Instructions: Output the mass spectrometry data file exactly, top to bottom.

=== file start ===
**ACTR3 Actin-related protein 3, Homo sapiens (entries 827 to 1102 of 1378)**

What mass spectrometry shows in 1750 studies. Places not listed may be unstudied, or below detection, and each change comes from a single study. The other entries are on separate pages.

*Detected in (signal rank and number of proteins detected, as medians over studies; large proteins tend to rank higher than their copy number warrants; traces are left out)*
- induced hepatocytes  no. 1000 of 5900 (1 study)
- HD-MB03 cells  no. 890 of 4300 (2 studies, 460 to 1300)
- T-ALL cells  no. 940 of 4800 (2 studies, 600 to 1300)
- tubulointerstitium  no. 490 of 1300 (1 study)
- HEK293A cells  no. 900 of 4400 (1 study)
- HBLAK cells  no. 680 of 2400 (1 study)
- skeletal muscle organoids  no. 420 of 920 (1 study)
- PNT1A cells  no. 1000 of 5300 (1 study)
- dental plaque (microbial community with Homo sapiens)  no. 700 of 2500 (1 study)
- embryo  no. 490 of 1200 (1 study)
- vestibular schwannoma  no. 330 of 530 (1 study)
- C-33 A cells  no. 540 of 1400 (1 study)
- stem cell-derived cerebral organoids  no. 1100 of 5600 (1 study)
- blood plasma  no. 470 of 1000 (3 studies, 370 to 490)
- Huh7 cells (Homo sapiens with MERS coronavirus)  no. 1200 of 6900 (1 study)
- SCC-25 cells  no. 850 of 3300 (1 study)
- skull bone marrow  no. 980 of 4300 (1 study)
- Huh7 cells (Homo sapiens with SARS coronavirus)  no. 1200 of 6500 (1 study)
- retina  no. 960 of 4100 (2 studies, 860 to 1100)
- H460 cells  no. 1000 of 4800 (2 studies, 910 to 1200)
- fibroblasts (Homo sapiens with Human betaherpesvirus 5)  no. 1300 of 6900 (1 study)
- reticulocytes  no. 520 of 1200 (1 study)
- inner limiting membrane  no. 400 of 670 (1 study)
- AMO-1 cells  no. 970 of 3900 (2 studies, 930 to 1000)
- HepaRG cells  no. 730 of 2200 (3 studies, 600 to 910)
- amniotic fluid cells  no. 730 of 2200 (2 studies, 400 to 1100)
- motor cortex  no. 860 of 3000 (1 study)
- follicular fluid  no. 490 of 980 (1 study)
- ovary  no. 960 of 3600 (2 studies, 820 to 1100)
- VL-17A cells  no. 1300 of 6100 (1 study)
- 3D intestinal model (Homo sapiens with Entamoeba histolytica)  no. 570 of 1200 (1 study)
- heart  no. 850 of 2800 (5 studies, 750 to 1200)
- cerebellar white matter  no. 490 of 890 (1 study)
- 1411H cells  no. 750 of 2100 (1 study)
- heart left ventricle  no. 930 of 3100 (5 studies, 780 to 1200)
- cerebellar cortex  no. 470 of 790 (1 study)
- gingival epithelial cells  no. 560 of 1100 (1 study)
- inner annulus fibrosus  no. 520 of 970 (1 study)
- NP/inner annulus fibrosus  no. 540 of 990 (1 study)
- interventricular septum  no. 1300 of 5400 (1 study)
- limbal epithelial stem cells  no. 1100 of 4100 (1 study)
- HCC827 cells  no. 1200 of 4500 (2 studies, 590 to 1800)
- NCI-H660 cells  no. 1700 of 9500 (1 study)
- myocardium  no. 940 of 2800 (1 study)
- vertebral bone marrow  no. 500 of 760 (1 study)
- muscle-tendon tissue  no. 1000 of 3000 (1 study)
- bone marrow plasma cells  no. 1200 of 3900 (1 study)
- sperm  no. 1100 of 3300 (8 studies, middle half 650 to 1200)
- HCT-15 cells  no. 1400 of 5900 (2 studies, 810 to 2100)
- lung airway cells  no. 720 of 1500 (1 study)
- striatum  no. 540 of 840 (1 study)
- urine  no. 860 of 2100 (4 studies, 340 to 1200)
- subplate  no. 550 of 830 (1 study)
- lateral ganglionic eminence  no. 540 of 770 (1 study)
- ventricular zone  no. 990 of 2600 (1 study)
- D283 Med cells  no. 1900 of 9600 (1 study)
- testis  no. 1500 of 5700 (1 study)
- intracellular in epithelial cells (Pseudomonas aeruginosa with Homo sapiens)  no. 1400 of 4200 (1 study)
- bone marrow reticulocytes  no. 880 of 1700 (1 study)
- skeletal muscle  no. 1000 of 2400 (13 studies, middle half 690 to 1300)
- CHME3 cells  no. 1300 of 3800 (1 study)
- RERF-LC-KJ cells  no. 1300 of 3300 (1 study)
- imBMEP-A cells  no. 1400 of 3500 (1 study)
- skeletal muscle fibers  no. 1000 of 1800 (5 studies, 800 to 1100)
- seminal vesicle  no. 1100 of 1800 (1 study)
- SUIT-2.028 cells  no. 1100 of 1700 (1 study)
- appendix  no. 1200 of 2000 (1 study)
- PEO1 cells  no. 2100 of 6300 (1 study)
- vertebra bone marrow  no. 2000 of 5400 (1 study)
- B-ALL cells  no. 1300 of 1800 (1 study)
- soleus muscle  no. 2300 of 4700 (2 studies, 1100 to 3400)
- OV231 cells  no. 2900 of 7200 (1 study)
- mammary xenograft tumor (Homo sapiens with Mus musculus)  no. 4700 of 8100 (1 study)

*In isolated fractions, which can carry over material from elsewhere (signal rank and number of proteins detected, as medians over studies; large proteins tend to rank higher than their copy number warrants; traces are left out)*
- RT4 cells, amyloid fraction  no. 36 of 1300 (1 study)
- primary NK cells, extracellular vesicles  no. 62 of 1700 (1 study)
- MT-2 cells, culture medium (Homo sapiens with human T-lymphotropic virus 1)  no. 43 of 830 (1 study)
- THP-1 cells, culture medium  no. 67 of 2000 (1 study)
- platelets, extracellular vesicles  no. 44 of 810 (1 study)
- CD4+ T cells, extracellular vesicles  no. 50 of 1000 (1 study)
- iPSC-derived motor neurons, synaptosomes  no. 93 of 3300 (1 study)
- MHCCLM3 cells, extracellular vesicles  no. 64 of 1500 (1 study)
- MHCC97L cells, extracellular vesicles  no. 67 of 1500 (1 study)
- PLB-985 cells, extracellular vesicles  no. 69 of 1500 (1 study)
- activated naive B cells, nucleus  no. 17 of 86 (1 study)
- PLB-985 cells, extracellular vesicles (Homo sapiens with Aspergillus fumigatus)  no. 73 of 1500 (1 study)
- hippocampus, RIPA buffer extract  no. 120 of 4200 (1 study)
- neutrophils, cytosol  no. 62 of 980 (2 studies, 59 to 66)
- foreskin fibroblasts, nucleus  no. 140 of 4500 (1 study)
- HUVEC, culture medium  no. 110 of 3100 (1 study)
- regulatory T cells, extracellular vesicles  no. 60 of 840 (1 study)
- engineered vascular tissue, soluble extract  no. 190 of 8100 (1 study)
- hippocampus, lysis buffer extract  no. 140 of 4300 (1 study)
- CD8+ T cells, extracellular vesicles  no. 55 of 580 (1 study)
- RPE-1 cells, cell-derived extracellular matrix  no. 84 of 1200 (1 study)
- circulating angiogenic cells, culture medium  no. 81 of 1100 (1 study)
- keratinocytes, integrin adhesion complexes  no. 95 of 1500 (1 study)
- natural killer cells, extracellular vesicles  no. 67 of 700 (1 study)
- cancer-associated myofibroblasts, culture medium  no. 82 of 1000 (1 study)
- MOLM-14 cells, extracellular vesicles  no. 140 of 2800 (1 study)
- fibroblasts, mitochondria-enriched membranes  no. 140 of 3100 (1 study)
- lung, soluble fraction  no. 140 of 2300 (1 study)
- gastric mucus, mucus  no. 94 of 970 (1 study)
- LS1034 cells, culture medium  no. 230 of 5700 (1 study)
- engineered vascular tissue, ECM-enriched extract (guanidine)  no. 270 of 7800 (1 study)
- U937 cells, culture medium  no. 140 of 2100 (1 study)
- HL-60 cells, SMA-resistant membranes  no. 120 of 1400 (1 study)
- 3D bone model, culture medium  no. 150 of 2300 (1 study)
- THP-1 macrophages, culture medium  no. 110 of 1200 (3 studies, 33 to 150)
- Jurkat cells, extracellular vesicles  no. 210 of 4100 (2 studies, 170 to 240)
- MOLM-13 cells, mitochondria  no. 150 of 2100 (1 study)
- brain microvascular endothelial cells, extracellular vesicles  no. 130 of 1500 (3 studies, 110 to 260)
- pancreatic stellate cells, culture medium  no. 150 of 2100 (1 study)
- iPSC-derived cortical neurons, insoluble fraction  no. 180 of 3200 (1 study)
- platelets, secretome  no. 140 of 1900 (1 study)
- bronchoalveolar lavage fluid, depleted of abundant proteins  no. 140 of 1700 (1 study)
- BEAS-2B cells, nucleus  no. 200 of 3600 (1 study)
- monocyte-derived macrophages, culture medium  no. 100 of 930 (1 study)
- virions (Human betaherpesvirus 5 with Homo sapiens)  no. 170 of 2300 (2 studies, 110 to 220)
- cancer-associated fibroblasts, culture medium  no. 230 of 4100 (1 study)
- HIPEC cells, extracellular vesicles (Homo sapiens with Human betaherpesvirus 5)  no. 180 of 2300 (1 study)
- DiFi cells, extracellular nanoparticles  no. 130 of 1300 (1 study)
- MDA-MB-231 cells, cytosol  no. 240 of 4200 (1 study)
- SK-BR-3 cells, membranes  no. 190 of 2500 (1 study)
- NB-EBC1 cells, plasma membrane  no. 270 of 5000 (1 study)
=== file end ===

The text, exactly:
**ACTR3 Actin-related protein 3, Homo sapiens (entries 827 to 1102 of 1378)**

What mass spectrometry shows in 1750 studies. Places not listed may be unstudied, or below detection, and each change comes from a single study. The other entries are on separate pages.

*Detected in (signal rank and number of proteins detected, as medians over studies; large proteins tend to rank higher than their copy number warrants; traces are left out)*
- induced hepatocytes  no. 1000 of 5900 (1 study)
- HD-MB03 cells  no. 890 of 4300 (2 studies, 460 to 1300)
- T-ALL cells  no. 940 of 4800 (2 studies, 600 to 1300)
- tubulointerstitium  no. 490 of 1300 (1 study)
- HEK293A cells  no. 900 of 4400 (1 study)
- HBLAK cells  no. 680 of 2400 (1 study)
- skeletal muscle organoids  no. 420 of 920 (1 study)
- PNT1A cells  no. 1000 of 5300 (1 study)
- dental plaque (microbial community with Homo sapiens)  no. 700 of 2500 (1 study)
- embryo  no. 490 of 1200 (1 study)
- vestibular schwannoma  no. 330 of 530 (1 study)
- C-33 A cells  no. 540 of 1400 (1 study)
- stem cell-derived cerebral organoids  no. 1100 of 5600 (1 study)
- blood plasma  no. 470 of 1000 (3 studies, 370 to 490)
- Huh7 cells (Homo sapiens with MERS coronavirus)  no. 1200 of 6900 (1 study)
- SCC-25 cells  no. 850 of 3300 (1 study)
- skull bone marrow  no. 980 of 4300 (1 study)
- Huh7 cells (Homo sapiens with SARS coronavirus)  no. 1200 of 6500 (1 study)
- retina  no. 960 of 4100 (2 studies, 860 to 1100)
- H460 cells  no. 1000 of 4800 (2 studies, 910 to 1200)
- fibroblasts (Homo sapiens with Human betaherpesvirus 5)  no. 1300 of 6900 (1 study)
- reticulocytes  no. 520 of 1200 (1 study)
- inner limiting membrane  no. 400 of 670 (1 study)
- AMO-1 cells  no. 970 of 3900 (2 studies, 930 to 1000)
- HepaRG cells  no. 730 of 2200 (3 studies, 600 to 910)
- amniotic fluid cells  no. 730 of 2200 (2 studies, 400 to 1100)
- motor cortex  no. 860 of 3000 (1 study)
- follicular fluid  no. 490 of 980 (1 study)
- ovary  no. 960 of 3600 (2 studies, 820 to 1100)
- VL-17A cells  no. 1300 of 6100 (1 study)
- 3D intestinal model (Homo sapiens with Entamoeba histolytica)  no. 570 of 1200 (1 study)
- heart  no. 850 of 2800 (5 studies, 750 to 1200)
- cerebellar white matter  no. 490 of 890 (1 study)
- 1411H cells  no. 750 of 2100 (1 study)
- heart left ventricle  no. 930 of 3100 (5 studies, 780 to 1200)
- cerebellar cortex  no. 470 of 790 (1 study)
- gingival epithelial cells  no. 560 of 1100 (1 study)
- inner annulus fibrosus  no. 520 of 970 (1 study)
- NP/inner annulus fibrosus  no. 540 of 990 (1 study)
- interventricular septum  no. 1300 of 5400 (1 study)
- limbal epithelial stem cells  no. 1100 of 4100 (1 study)
- HCC827 cells  no. 1200 of 4500 (2 studies, 590 to 1800)
- NCI-H660 cells  no. 1700 of 9500 (1 study)
- myocardium  no. 940 of 2800 (1 study)
- vertebral bone marrow  no. 500 of 760 (1 study)
- muscle-tendon tissue  no. 1000 of 3000 (1 study)
- bone marrow plasma cells  no. 1200 of 3900 (1 study)
- sperm  no. 1100 of 3300 (8 studies, middle half 650 to 1200)
- HCT-15 cells  no. 1400 of 5900 (2 studies, 810 to 2100)
- lung airway cells  no. 720 of 1500 (1 study)
- striatum  no. 540 of 840 (1 study)
- urine  no. 860 of 2100 (4 studies, 340 to 1200)
- subplate  no. 550 of 830 (1 study)
- lateral ganglionic eminence  no. 540 of 770 (1 study)
- ventricular zone  no. 990 of 2600 (1 study)
- D283 Med cells  no. 1900 of 9600 (1 study)
- testis  no. 1500 of 5700 (1 study)
- intracellular in epithelial cells (Pseudomonas aeruginosa with Homo sapiens)  no. 1400 of 4200 (1 study)
- bone marrow reticulocytes  no. 880 of 1700 (1 study)
- skeletal muscle  no. 1000 of 2400 (13 studies, middle half 690 to 1300)
- CHME3 cells  no. 1300 of 3800 (1 study)
- RERF-LC-KJ cells  no. 1300 of 3300 (1 study)
- imBMEP-A cells  no. 1400 of 3500 (1 study)
- skeletal muscle fibers  no. 1000 of 1800 (5 studies, 800 to 1100)
- seminal vesicle  no. 1100 of 1800 (1 study)
- SUIT-2.028 cells  no. 1100 of 1700 (1 study)
- appendix  no. 1200 of 2000 (1 study)
- PEO1 cells  no. 2100 of 6300 (1 study)
- vertebra bone marrow  no. 2000 of 5400 (1 study)
- B-ALL cells  no. 1300 of 1800 (1 study)
- soleus muscle  no. 2300 of 4700 (2 studies, 1100 to 3400)
- OV231 cells  no. 2900 of 7200 (1 study)
- mammary xenograft tumor (Homo sapiens with Mus musculus)  no. 4700 of 8100 (1 study)

*In isolated fractions, which can carry over material from elsewhere (signal rank and number of proteins detected, as medians over studies; large proteins tend to rank higher than their copy number warrants; traces are left out)*
- RT4 cells, amyloid fraction  no. 36 of 1300 (1 study)
- primary NK cells, extracellular vesicles  no. 62 of 1700 (1 study)
- MT-2 cells, culture medium (Homo sapiens with human T-lymphotropic virus 1)  no. 43 of 830 (1 study)
- THP-1 cells, culture medium  no. 67 of 2000 (1 study)
- platelets, extracellular vesicles  no. 44 of 810 (1 study)
- CD4+ T cells, extracellular vesicles  no. 50 of 1000 (1 study)
- iPSC-derived motor neurons, synaptosomes  no. 93 of 3300 (1 study)
- MHCCLM3 cells, extracellular vesicles  no. 64 of 1500 (1 study)
- MHCC97L cells, extracellular vesicles  no. 67 of 1500 (1 study)
- PLB-985 cells, extracellular vesicles  no. 69 of 1500 (1 study)
- activated naive B cells, nucleus  no. 17 of 86 (1 study)
- PLB-985 cells, extracellular vesicles (Homo sapiens with Aspergillus fumigatus)  no. 73 of 1500 (1 study)
- hippocampus, RIPA buffer extract  no. 120 of 4200 (1 study)
- neutrophils, cytosol  no. 62 of 980 (2 studies, 59 to 66)
- foreskin fibroblasts, nucleus  no. 140 of 4500 (1 study)
- HUVEC, culture medium  no. 110 of 3100 (1 study)
- regulatory T cells, extracellular vesicles  no. 60 of 840 (1 study)
- engineered vascular tissue, soluble extract  no. 190 of 8100 (1 study)
- hippocampus, lysis buffer extract  no. 140 of 4300 (1 study)
- CD8+ T cells, extracellular vesicles  no. 55 of 580 (1 study)
- RPE-1 cells, cell-derived extracellular matrix  no. 84 of 1200 (1 study)
- circulating angiogenic cells, culture medium  no. 81 of 1100 (1 study)
- keratinocytes, integrin adhesion complexes  no. 95 of 1500 (1 study)
- natural killer cells, extracellular vesicles  no. 67 of 700 (1 study)
- cancer-associated myofibroblasts, culture medium  no. 82 of 1000 (1 study)
- MOLM-14 cells, extracellular vesicles  no. 140 of 2800 (1 study)
- fibroblasts, mitochondria-enriched membranes  no. 140 of 3100 (1 study)
- lung, soluble fraction  no. 140 of 2300 (1 study)
- gastric mucus, mucus  no. 94 of 970 (1 study)
- LS1034 cells, culture medium  no. 230 of 5700 (1 study)
- engineered vascular tissue, ECM-enriched extract (guanidine)  no. 270 of 7800 (1 study)
- U937 cells, culture medium  no. 140 of 2100 (1 study)
- HL-60 cells, SMA-resistant membranes  no. 120 of 1400 (1 study)
- 3D bone model, culture medium  no. 150 of 2300 (1 study)
- THP-1 macrophages, culture medium  no. 110 of 1200 (3 studies, 33 to 150)
- Jurkat cells, extracellular vesicles  no. 210 of 4100 (2 studies, 170 to 240)
- MOLM-13 cells, mitochondria  no. 150 of 2100 (1 study)
- brain microvascular endothelial cells, extracellular vesicles  no. 130 of 1500 (3 studies, 110 to 260)
- pancreatic stellate cells, culture medium  no. 150 of 2100 (1 study)
- iPSC-derived cortical neurons, insoluble fraction  no. 180 of 3200 (1 study)
- platelets, secretome  no. 140 of 1900 (1 study)
- bronchoalveolar lavage fluid, depleted of abundant proteins  no. 140 of 1700 (1 study)
- BEAS-2B cells, nucleus  no. 200 of 3600 (1 study)
- monocyte-derived macrophages, culture medium  no. 100 of 930 (1 study)
- virions (Human betaherpesvirus 5 with Homo sapiens)  no. 170 of 2300 (2 studies, 110 to 220)
- cancer-associated fibroblasts, culture medium  no. 230 of 4100 (1 study)
- HIPEC cells, extracellular vesicles (Homo sapiens with Human betaherpesvirus 5)  no. 180 of 2300 (1 study)
- DiFi cells, extracellular nanoparticles  no. 130 of 1300 (1 study)
- MDA-MB-231 cells, cytosol  no. 240 of 4200 (1 study)
- SK-BR-3 cells, membranes  no. 190 of 2500 (1 study)
- NB-EBC1 cells, plasma membrane  no. 270 of 5000 (1 study)